Tonya Lewis Lee has an uncomfortable statistic to share–the United States ranks 29th among industrialized nations in infant mortality.
She lets that unpleasant news hang in the air for a second, probably because she wants everyone, from world health agencies to governments to corporations to parents, to be so uncomfortable that they want to do something about it.
The state of health of women and babies, said Lee, resonates not just through the African-American community, which she serves as the spokeswoman for A Healthy Baby Begins With You, an initiative of the Department of Health and Human Services’ Office of Minority Health, but throughout the country.
The goal of A Healthy Baby Begins With You, which began in 2007, is to increase the awareness and prevention of infant mortality, particularly in the African-American and minority communities. That crisis is seen locally as well–in 2009, the infant mortality rate overall in Palm Beach County was 6.1 deaths per every 1,000, but 10.9 deaths per 1,000 for African-Americans.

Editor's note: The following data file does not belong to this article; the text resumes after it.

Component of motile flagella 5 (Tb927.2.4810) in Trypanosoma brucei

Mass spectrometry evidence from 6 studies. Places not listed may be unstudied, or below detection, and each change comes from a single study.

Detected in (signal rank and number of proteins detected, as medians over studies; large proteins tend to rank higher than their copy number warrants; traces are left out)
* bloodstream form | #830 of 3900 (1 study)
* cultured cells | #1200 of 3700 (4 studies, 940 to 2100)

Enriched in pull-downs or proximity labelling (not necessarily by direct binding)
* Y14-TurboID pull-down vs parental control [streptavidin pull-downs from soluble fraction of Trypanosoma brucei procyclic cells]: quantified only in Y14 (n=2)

“People are surprised by that, and assume that we’re talking about poor people. But it reflects all economic levels,” she said. “The most well-to-do black woman is more likely to deal with infant mortality than the poorest white woman. It’s part of the stress of being a black woman in this country.”
INFANT DEATH: A GRIM PICTURE
The U.S. ranks 29th among industrialized nations in infant mortality.
In 2007, the infant mortality rate in Palm Beach County was 8.7 deaths per 1,000, but was 13.2 per 1,000 for African-Americans.
In 2009, the infant mortality rate for PBC per 1,000 births fell to 6.1 overall, and 10.9 percent for African-Americans.